Phishing is the act of sending fraudulent messages purporting to be from a reputable source, designed to trick individuals into revealing personal information such as passwords and financial credentials. This could then allow a hacker to steal money, take their identity or even coerce friends and family into giving them funds; like handing over the keys to your home.
Phishing is on the rise. The FBI reported that in 2020 there was double the number of phishing incidents than in 2019, and eleven times more than in 2016. With that in mind, here are the top 5 phone phishing scams to look out for in 2021:
PayPal Text Scam
There are a number of text scams that target PayPal users in order to steal their information. Often the message is intended to scare the victim into responding without thinking about whether it is a legitimate threat. Common messages include warnings that your account has been limited and needs verifying, a query about a recent payment they need you to check, confirmation of a recent order that you don’t remember making, or an offer of a gift card you’re not expecting. The message usually contains a link to a fake version of PayPal’s login page, designed to collect your username and password when you login. This enables them to hack into their PayPal account and steal money from any linked bank accounts.
DHL Phishing Email
A common phishing scam that is carried out over email is the DHL phishing email scam. Reports from victims state that the scam was received via an apparently legitimate DHL shipping email address complete with tracking number and link. The link itself takes the user to a fake login page where the individual’s information is stolen. In some variations of this scam, the message also includes an attachment loaded with malware that can then be used to spy on the victim’s device and steal even more sensitive information. This is where anti-spyware technology such as Certo AntiSpy (for iPhone) and Certo Mobile Security (for Android) comes into its own to combat this type of malware.
The DHL phishing email has become so common that DHL themselves have commented on it. DHL said: “The DHL name has been used in a series of fraudulent email scams, commonly referred to as Phishing. These emails are not authorised by DHL – their authors are only using the DHL name in their message to grab the user’s attention and lend apparent legitimacy to the emails.
“Please be advised that if you received an email suggesting that DHL is attempting to deliver a package requesting that you open the email attachment in order to affect delivery, this email is fraudulent, the package does not exist, and the attachment may be a computer virus. Please do not open the attachment or click any links. This email and attachment do not originate from DHL.”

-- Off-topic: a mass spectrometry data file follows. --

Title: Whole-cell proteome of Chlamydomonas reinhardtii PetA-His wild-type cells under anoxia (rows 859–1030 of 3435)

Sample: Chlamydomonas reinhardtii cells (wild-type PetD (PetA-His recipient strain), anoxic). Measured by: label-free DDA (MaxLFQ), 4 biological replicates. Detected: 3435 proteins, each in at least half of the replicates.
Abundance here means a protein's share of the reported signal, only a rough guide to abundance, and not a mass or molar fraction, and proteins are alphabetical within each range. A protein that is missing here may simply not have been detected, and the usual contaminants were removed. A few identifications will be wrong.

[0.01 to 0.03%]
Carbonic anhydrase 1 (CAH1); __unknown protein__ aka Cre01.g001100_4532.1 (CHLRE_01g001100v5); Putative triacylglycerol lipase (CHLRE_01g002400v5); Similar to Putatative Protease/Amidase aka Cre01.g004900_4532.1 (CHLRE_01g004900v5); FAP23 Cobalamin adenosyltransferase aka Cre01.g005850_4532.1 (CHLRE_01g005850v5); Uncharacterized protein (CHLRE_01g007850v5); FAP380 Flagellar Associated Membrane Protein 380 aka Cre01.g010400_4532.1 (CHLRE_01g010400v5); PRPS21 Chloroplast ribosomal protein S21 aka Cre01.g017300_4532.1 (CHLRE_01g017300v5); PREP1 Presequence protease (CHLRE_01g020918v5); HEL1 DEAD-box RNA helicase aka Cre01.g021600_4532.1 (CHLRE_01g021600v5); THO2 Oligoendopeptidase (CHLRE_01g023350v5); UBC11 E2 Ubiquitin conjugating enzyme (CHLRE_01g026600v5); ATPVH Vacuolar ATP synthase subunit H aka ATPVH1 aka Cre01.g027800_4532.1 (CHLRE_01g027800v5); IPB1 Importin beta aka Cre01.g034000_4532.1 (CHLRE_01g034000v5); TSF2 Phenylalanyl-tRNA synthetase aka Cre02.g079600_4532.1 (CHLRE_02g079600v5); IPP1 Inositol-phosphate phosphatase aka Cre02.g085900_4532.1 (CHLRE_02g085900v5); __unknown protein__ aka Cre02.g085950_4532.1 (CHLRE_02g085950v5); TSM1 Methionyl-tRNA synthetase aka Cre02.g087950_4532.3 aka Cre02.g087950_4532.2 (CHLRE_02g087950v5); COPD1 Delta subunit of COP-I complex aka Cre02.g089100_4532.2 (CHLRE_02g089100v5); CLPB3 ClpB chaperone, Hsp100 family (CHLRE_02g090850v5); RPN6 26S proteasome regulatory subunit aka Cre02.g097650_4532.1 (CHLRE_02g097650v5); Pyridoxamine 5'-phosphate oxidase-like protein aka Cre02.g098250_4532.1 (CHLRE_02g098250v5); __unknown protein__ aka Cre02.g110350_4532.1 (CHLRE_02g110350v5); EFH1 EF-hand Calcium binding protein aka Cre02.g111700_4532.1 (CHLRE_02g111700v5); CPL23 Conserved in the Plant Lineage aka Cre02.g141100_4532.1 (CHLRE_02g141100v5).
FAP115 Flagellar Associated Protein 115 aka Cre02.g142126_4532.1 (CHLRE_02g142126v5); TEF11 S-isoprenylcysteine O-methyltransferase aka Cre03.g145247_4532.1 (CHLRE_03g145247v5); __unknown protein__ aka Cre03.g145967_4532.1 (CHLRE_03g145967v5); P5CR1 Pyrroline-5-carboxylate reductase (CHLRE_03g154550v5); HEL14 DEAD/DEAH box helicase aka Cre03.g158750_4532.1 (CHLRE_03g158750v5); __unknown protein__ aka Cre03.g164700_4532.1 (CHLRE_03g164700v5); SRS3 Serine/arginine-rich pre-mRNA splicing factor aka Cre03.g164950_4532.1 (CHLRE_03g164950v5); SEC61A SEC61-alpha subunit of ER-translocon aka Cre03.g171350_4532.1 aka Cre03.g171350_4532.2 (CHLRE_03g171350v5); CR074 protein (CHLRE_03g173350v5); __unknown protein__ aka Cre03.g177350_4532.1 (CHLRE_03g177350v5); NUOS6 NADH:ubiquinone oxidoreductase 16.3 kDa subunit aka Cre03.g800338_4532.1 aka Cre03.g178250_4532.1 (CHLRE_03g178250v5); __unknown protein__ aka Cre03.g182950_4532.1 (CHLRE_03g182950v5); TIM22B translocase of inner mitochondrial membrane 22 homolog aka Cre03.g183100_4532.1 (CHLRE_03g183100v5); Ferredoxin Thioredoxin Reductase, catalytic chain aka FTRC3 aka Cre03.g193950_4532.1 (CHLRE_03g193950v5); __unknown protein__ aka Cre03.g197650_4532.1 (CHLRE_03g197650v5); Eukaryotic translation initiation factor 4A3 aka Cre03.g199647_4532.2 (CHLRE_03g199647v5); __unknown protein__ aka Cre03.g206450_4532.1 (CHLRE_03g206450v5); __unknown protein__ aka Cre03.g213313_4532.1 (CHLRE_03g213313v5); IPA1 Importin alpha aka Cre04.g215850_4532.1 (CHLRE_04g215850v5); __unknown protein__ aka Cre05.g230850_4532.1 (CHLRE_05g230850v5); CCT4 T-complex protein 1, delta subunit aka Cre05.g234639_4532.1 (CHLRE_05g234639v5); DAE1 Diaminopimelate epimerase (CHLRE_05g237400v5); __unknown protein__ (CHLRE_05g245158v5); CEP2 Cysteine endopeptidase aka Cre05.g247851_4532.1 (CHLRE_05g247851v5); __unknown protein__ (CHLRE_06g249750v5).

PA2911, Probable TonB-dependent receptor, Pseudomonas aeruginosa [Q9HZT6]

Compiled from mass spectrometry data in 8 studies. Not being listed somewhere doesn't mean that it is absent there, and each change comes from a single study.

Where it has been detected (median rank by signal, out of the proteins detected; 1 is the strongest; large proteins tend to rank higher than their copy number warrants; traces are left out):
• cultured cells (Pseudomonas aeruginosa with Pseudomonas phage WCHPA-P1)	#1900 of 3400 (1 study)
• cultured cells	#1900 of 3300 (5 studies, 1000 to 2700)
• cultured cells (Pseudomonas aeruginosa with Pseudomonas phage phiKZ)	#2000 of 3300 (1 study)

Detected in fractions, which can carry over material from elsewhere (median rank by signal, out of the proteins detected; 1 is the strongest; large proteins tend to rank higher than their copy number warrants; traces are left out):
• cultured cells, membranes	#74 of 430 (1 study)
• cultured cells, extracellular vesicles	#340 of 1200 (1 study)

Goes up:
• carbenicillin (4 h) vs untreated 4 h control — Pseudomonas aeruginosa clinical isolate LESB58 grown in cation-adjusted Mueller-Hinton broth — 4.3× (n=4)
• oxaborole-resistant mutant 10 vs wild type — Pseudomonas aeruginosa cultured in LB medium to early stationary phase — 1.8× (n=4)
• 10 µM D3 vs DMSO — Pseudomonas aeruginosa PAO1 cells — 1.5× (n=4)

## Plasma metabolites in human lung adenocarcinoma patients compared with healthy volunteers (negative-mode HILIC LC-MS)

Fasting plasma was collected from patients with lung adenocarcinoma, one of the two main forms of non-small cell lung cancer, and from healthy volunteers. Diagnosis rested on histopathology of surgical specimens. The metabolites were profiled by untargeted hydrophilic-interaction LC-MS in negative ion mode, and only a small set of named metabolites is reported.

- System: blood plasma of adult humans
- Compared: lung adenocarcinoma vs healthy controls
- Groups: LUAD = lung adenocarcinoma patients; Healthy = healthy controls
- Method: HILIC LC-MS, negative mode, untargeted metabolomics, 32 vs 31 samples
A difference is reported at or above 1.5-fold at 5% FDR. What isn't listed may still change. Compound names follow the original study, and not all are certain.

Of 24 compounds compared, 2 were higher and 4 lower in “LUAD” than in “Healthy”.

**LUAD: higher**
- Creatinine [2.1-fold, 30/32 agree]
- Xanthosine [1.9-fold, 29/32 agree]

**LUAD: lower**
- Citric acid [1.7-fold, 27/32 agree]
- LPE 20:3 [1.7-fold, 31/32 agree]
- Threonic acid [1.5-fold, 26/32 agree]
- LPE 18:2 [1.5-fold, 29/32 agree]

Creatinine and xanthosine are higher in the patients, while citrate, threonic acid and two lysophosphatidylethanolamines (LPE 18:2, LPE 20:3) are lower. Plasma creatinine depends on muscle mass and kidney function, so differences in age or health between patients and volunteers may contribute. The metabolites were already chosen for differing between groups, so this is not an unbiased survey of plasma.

Chase Text Message Scam
The Chase text scam appears to be from Chase Bank with a login link. The message states that there has been a login to your Chase account and asks you to verify the activity using the included link. This takes you to a fake Chase Bank page where victims put in their details, which are then stolen by the criminals responsible. Chase themselves have created a page on their website which shows which numbers they use for each service so that you can recognize them. While this will give people the ability to make a more informed decision, it is not a cure for all as many scammers will make it look like they are using legitimate channels of communication.
Amazon Fraud Text Message
When shops closed and lockdowns were enforced for the first time, Amazon sales increased exponentially. Criminals were quick to take advantage and as a result, Amazon-based text scams increased in line with the rise in the use of Amazon as a service. The texts center around scammers posing as Amazon and asking victims for their ‘delivery preferences’, referencing a fake Amazon Prime account, or even ‘alerting’ people about suspicious activity on their account with a login link. Again, the link will follow the same formula as other scams in taking you through to a false website where a form is set up to steal your information.
As well as the text scams, many criminals have also been using fake Amazon emails to try and catch people unawares. These scams have become so prevalent, in fact, that mainstream US media have been covering the story.
Verizon phishing text message
The Verizon text scam works in much the same way as many other phishing scams. The message pretends to be coming from a legitimate Verizon source. They send a message saying that ‘Your Verizon account security needs validation’ with a link that is then used to steal your information. This one, however, seems to be more sophisticated. So much so, that How to Geek called it ‘shockingly convincing’. So, it is even more prudent than usual to make sure that any communications that you have with the company is coming from a benign source.
With the sharp increase in phishing attacks showing no sign of slowing down, the only way to combat them is to be able to recognize the signs. Businesses will make it clear how they communicate with their customers and will never ask for information over text or email. Scammers often use fear as a driver to obtain sensitive information. Before making any snap decisions, take some time to review the company website, look for known scams and always go directly to the websites or services instead of clicking on any links provided by the sender.
Other tactics to keep you safe from phishing attacks are to use two-factor authentication to keep scammers out of your accounts, and never use the same password for multiple services. You can also check to see if your password has been breached on apps such as Certo Mobile Security for Android (coming soon to iOS), giving you peace of mind that you can continue to use them.